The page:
The Michigan Department of Health and Human Services is urging residents on flu vaccines to protect against potentially life-threatening influenza.
"Now is the time for the people of Michigan to get their flu shot to make sure they are protected from the flu season," Dr. Eden Wells, senior medical director of MDHHS, in a press release. "The flu should be taken seriously because it can cause serious and even fatal consequences."
Three residents of Michigan have recently been tested positive for seasonal influenza – the influenza A (H1N1) virus. One resident who participated in a conference in Grand Rapids and two family members was tested positive for the virus after about 120 participants reported to the conference about the disease. In Michigan and other states, tests are being conducted as conference attendees came from all over the country.
An annual flu shot is the best way to prevent the flu and its complications, according to the press release.
The flu is an infectious airway pathogen that often causes fever, sore throat, cough, body aches, runny or stuffy nose, headache and fatigue. People who already have the flu can pass on the virus to others even before they feel ill.
The state urges that every 6 months and older receive a flu vaccine every year.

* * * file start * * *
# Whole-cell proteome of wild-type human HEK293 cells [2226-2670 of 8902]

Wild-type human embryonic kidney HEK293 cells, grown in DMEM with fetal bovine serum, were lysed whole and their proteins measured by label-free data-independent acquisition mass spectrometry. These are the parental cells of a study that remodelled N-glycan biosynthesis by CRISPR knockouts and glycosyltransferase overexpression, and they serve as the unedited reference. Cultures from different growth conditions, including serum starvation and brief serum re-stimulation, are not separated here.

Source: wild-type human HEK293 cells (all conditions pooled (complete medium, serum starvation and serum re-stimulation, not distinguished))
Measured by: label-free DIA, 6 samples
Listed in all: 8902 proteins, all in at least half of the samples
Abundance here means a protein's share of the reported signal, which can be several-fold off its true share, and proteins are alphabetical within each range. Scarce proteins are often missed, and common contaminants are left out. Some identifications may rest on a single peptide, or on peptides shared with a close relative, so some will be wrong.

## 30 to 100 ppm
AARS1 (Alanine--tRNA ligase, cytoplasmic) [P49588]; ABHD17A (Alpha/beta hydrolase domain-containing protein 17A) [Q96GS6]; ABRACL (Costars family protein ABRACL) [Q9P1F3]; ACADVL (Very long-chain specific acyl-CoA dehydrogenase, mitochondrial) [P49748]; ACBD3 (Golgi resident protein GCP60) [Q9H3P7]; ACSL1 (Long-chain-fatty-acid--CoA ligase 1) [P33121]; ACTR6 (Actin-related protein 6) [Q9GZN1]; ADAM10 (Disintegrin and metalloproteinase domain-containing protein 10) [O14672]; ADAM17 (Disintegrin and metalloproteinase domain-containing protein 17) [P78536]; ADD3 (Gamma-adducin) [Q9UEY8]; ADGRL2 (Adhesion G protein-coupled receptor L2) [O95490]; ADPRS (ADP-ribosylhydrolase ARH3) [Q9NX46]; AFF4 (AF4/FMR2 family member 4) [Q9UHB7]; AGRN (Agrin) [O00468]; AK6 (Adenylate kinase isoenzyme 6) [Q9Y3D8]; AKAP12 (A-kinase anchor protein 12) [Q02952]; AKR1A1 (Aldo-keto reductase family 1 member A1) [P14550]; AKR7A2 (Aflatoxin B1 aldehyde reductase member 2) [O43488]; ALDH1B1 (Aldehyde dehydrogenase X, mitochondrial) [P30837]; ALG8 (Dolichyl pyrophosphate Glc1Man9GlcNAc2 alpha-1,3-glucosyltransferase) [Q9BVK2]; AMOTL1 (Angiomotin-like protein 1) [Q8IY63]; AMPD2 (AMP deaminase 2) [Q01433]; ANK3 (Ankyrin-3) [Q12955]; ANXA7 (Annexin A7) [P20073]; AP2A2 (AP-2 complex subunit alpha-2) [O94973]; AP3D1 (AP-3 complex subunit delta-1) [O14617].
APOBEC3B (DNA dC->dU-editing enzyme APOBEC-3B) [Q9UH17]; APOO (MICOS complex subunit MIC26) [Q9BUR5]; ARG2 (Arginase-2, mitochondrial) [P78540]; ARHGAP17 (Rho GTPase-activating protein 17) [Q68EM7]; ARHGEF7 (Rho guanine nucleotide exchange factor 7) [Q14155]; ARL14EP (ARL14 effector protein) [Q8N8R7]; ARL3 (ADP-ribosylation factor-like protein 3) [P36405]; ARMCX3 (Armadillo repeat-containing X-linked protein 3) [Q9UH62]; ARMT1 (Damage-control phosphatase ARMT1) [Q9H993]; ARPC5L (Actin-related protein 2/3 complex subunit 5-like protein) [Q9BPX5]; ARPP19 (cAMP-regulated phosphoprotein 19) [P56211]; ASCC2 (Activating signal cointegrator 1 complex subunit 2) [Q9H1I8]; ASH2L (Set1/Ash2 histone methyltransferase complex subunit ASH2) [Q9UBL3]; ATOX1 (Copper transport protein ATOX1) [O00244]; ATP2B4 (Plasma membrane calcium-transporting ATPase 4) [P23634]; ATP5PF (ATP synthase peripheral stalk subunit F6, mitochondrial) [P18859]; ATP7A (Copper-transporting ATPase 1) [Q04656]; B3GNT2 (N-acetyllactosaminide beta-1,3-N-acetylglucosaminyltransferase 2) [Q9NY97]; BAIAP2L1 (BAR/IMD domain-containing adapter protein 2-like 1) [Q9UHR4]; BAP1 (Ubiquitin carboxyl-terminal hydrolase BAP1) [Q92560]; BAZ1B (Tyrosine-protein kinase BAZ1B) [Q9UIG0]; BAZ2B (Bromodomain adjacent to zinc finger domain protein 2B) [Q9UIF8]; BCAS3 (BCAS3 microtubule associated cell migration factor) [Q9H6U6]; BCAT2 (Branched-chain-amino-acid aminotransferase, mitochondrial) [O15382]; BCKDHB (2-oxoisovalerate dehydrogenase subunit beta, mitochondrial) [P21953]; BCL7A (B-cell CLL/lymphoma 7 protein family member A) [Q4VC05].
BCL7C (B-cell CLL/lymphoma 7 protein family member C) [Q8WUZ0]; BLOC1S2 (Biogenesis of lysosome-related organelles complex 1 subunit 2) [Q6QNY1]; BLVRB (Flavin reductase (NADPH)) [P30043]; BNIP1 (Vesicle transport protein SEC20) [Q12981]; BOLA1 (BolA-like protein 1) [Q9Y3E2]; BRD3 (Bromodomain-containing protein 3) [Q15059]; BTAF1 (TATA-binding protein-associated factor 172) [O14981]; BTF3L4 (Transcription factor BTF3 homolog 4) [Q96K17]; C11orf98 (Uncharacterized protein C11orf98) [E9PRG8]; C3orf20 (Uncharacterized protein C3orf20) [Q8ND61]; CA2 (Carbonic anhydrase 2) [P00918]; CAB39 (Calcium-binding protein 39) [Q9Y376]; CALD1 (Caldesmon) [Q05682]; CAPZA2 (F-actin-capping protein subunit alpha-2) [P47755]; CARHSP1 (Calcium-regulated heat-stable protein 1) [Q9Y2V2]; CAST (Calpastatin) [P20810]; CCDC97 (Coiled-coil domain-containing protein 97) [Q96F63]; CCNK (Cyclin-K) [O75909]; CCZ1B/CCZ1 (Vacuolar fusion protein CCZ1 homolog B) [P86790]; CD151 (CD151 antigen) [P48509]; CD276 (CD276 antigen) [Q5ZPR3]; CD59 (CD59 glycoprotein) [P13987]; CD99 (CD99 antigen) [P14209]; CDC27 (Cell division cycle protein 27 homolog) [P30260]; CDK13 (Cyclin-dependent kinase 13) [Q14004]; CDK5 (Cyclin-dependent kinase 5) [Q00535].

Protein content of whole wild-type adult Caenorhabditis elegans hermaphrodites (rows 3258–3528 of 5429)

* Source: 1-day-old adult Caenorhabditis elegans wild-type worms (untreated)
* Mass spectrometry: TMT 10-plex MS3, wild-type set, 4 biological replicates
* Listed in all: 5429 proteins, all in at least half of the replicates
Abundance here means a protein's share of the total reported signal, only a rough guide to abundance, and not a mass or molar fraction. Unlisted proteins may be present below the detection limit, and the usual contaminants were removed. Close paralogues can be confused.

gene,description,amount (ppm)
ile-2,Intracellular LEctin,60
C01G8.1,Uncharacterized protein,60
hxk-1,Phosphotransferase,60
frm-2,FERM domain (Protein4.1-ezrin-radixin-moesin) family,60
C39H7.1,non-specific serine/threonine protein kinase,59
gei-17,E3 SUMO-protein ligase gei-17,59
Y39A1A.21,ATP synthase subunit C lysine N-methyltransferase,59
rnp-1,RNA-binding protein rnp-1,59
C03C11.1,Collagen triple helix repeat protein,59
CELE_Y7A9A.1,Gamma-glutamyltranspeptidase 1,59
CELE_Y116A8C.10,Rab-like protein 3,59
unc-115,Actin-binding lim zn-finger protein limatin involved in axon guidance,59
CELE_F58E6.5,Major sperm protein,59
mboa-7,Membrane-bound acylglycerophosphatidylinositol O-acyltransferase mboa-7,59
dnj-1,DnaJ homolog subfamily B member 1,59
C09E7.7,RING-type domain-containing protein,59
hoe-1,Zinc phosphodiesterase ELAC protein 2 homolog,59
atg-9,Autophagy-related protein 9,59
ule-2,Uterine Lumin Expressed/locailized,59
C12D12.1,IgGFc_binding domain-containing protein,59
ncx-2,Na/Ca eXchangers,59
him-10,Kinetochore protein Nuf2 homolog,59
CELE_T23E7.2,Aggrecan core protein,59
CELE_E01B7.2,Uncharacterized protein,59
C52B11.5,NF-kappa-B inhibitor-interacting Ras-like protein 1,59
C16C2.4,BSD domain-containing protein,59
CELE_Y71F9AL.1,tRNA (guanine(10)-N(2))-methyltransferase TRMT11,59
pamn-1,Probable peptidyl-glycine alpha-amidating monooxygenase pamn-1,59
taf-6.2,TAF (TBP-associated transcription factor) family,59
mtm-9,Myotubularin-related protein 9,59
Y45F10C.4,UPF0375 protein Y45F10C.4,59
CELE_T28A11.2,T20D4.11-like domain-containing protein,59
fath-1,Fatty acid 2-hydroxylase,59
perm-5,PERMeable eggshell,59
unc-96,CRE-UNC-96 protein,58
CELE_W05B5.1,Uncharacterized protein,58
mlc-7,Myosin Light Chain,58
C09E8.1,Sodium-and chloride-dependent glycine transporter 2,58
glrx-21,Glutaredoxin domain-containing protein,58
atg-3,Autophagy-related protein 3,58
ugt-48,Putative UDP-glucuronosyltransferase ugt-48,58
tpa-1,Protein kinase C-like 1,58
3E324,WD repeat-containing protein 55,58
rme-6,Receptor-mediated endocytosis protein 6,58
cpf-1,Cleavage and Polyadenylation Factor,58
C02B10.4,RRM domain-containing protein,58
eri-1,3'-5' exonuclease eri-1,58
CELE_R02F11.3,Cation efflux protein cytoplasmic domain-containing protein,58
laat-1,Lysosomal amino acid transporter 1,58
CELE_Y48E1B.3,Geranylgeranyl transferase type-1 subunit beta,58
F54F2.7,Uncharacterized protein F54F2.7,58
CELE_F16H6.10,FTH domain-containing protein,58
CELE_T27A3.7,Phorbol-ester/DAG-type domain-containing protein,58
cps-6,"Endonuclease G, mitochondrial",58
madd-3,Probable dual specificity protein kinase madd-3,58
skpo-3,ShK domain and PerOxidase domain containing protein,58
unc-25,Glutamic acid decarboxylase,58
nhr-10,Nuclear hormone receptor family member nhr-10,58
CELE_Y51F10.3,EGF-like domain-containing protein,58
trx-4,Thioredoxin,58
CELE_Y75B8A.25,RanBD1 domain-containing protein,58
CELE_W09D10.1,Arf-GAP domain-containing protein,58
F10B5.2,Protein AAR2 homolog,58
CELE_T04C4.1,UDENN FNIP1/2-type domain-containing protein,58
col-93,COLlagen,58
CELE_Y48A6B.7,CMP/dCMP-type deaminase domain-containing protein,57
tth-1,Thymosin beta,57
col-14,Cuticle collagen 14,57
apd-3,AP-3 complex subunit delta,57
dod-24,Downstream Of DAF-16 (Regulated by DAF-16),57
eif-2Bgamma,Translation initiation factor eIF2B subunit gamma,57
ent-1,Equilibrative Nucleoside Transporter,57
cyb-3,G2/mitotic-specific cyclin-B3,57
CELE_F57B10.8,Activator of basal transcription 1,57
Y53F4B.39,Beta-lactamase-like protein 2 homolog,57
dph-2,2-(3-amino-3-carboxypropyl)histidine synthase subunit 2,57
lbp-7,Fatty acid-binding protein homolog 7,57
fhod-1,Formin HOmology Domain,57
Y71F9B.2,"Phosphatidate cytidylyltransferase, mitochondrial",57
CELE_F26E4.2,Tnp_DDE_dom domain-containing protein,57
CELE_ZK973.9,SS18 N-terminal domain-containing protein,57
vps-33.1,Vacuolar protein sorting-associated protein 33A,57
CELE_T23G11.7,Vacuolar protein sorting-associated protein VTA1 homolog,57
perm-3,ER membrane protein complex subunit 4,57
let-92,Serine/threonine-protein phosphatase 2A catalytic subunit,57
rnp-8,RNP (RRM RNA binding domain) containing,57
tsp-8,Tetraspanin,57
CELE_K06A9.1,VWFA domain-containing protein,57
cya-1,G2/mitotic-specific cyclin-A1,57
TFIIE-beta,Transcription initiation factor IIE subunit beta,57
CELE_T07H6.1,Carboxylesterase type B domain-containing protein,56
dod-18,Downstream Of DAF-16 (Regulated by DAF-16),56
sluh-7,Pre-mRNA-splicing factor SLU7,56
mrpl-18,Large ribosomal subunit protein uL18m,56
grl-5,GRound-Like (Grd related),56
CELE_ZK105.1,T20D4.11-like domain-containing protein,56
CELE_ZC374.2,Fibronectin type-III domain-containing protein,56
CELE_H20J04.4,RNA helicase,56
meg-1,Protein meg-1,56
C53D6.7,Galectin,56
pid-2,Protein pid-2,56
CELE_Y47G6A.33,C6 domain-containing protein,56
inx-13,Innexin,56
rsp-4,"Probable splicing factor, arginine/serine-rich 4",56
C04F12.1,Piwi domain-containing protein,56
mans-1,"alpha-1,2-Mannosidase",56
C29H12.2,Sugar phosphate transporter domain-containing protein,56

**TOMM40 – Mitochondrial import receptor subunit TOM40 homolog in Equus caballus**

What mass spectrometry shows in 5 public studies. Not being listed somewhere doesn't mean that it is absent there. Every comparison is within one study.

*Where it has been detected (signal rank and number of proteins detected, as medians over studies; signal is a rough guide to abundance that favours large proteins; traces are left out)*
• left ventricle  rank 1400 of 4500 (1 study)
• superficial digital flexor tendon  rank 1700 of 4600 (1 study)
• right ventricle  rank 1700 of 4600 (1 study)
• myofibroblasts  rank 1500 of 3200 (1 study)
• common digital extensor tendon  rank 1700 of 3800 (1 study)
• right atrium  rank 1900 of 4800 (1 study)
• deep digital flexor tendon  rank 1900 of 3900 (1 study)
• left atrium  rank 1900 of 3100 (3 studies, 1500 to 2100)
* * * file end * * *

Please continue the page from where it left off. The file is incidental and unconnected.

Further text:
While most people get influenza, others may develop more serious complications. It is particularly important that children, adults over the age of 65 and older, people with chronic diseases and pregnant women be vaccinated against the flu. Influenza vaccination for pregnant women protects both the mother and the unborn child, according to the press release
influenza outbreaks associated with attitudes where people have close, longer contact, such as long term care facilities, schools, student dorms, and conferences are during the Flu season is not uncommon and can even occur in times of low influenza virus circulation, as in summer.
According to the press release, influenza testing should be considered when a patient has signs and symptoms, regardless of the season.
With many young people on their way to college, it's a good idea to get a flu vaccine before going to campus
According to the news release, there is no way to know when the flu is going on in the communities far why residents of Michigan should now be vaccinated against the flu before they are exposed to an influenza virus. It takes about two weeks to be fully protected after vaccination.
For more information on vaccinations in Michigan, visit www.michigan.gov/immunize and www.michigan.gov/flu. To find a vaccine near you, visit http://vaccine.healthmap.org/.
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